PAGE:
DOJ: Suspect’s Race Affects Likelihood of Search and Arrest in Traffic Stops

According to a new study by the U.S. Department of Justice, black and Hispanic drivers are far more likely to be searched and arrested following a traffic stop than white drivers. The same report also indicated that police are more likely to use force against blacks and Hispanics.

The report, called “Contacts between Police and the Public, 2005,” was conducted by the DOJ’s Bureau of Justice Statistics. The study says that nearly 18 million drivers had direct contact with police after traffic stops in 2005, or almost 9 percent of all drivers in the United States. Of that total number of traffic stops, about 5 percent resulted in subsequent vehicle searches. The report found that 9.5 percent of blacks and 8.8 percent of Hispanics who were pulled over faced searches, compared to only 3.6 percent of white motorists who were stopped. (More that 40 percent of these searches were conducted without the driver’s consent.) In addition, 4.5 percent of black motorists and 3.1 percent of Hispanic drivers were subsequently arrested after traffic stops, compared with only 2.1 percent of white drivers.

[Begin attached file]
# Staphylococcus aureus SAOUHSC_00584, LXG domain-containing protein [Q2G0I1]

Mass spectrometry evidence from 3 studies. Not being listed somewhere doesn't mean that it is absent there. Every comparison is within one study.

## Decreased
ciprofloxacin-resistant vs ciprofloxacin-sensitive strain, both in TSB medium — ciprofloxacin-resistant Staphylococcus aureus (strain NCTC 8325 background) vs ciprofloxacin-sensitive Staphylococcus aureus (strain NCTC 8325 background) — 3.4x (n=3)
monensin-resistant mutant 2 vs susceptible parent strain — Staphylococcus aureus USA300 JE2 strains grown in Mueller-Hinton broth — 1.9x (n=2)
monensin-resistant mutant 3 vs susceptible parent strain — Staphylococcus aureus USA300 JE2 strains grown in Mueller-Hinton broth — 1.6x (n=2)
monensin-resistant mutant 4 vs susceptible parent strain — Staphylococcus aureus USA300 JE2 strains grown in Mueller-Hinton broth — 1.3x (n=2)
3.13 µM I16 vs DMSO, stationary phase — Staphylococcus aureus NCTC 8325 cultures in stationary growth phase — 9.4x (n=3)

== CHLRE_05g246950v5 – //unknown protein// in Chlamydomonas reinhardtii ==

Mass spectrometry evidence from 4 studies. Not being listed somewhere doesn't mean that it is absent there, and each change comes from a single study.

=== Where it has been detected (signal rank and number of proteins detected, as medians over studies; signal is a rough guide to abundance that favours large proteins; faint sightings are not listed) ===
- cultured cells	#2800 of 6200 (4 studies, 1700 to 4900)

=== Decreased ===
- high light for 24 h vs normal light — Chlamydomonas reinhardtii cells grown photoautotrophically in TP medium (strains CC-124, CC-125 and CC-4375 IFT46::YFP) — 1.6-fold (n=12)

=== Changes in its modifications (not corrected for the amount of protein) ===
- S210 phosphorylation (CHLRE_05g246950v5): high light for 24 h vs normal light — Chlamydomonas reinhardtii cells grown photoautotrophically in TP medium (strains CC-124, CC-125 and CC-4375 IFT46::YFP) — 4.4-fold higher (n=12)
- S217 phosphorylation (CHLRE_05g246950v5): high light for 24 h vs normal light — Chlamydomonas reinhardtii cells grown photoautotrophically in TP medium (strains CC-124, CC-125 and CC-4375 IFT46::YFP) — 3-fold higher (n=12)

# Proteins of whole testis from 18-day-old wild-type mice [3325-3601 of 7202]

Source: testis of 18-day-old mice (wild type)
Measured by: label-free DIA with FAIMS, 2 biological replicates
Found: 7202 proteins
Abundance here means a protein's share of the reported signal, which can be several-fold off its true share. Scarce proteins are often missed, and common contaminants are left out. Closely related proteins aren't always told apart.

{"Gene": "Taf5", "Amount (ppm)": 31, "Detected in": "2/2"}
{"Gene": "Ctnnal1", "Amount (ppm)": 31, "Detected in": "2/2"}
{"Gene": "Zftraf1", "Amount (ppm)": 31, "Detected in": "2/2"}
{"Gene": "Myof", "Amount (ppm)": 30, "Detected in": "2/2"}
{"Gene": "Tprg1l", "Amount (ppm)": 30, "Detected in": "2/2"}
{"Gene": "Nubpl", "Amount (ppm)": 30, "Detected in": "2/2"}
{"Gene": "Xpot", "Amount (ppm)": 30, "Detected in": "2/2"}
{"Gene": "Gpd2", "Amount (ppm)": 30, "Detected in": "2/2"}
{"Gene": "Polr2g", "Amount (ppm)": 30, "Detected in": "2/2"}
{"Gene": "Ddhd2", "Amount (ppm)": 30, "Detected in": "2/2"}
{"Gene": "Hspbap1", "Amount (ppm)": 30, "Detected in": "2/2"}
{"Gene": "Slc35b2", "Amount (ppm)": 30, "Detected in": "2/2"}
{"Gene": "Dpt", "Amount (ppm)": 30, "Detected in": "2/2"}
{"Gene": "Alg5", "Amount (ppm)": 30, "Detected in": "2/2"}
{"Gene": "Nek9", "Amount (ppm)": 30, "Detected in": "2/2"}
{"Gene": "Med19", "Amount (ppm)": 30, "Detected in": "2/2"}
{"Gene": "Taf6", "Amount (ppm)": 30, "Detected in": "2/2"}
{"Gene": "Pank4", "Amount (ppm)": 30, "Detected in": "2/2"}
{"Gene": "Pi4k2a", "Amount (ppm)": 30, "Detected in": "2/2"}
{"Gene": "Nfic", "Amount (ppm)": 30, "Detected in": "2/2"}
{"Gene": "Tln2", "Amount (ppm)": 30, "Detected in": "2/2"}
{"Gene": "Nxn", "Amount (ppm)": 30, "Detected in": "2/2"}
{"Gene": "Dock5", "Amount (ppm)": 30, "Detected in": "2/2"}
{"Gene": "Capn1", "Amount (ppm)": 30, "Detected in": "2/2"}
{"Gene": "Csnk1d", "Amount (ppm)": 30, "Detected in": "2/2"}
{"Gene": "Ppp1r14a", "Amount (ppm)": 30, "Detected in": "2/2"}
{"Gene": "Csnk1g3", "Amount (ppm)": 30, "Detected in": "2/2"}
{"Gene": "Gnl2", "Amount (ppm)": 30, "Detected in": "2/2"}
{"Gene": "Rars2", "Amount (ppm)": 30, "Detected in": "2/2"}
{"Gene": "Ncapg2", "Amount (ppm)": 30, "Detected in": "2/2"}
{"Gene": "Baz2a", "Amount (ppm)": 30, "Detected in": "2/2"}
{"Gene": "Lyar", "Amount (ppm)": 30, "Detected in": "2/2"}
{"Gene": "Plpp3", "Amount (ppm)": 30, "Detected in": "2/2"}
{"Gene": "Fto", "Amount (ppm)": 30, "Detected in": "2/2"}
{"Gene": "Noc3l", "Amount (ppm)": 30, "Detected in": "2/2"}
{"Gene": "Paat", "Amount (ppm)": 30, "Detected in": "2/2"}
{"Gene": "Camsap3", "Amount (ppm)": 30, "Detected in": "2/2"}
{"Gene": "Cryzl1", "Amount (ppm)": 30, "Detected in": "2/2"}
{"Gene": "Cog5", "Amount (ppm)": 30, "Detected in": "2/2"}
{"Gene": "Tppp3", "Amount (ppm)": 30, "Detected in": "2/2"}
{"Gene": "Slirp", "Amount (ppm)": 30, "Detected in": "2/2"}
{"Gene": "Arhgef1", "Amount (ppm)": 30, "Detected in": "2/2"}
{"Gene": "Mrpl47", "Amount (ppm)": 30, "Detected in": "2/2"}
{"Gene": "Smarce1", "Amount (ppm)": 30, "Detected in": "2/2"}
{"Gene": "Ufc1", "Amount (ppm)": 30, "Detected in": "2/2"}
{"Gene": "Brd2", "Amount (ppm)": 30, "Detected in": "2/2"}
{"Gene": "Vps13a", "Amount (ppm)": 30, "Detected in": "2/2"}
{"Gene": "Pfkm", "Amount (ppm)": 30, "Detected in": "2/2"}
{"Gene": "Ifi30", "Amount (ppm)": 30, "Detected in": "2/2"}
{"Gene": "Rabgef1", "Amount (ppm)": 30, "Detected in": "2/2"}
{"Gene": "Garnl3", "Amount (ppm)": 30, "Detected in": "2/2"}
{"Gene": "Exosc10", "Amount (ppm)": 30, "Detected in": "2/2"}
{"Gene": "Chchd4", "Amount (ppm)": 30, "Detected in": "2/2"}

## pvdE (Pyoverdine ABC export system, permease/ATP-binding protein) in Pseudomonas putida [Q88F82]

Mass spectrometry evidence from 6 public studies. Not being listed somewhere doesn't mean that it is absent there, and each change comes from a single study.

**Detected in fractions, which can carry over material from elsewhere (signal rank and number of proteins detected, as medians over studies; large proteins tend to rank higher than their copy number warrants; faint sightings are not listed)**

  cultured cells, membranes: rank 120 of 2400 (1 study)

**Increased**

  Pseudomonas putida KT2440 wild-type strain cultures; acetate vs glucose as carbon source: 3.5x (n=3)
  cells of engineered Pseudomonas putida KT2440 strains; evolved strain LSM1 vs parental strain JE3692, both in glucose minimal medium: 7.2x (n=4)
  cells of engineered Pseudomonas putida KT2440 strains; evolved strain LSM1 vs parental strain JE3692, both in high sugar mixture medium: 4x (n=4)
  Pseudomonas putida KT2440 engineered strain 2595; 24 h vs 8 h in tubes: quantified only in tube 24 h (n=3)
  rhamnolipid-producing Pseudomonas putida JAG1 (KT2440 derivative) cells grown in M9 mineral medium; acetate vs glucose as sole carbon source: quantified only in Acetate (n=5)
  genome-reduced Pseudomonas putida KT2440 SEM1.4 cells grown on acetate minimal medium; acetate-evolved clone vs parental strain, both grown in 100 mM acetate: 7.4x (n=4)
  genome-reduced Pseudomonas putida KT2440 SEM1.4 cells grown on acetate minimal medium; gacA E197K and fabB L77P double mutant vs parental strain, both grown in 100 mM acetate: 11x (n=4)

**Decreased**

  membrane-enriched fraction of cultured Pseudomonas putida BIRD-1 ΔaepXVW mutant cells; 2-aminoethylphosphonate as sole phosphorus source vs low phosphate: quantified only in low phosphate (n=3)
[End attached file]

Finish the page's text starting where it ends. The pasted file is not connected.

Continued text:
Interestingly enough, however, the report makes the claim that members of each of those groups were pulled over at approximately the same rates. What’s more, the DOJ refused to concede that the disparity in searchers and arrests had any significance in terms of unfair treatment. “While the survey found that black and Hispanic drivers were more likely than whites to be searched, such racial disparities do not necessarily demonstrate that police treat people differently based on race or other demographic characteristics,” the Justice Department explained. “This study did not take into account other factors that might explain these disparities.”

Overall, statistics show that 43.5 million U.S. residents (or about 19 percent) had “face-to-face contacts” with police in 2005. Of that total group, about 1.6 percent claimed the police used force against them or threatened them during their most recent contact. Once again, a racial disparity was seen when investigating those numbers: 4.4 percent of blacks and 2.3 percent of Hispanics said the police used or threatened force, compared to only 1.2 percent of whites. Plus, 80 percent of these respondents claimed that the force used by law enforcement was excessive.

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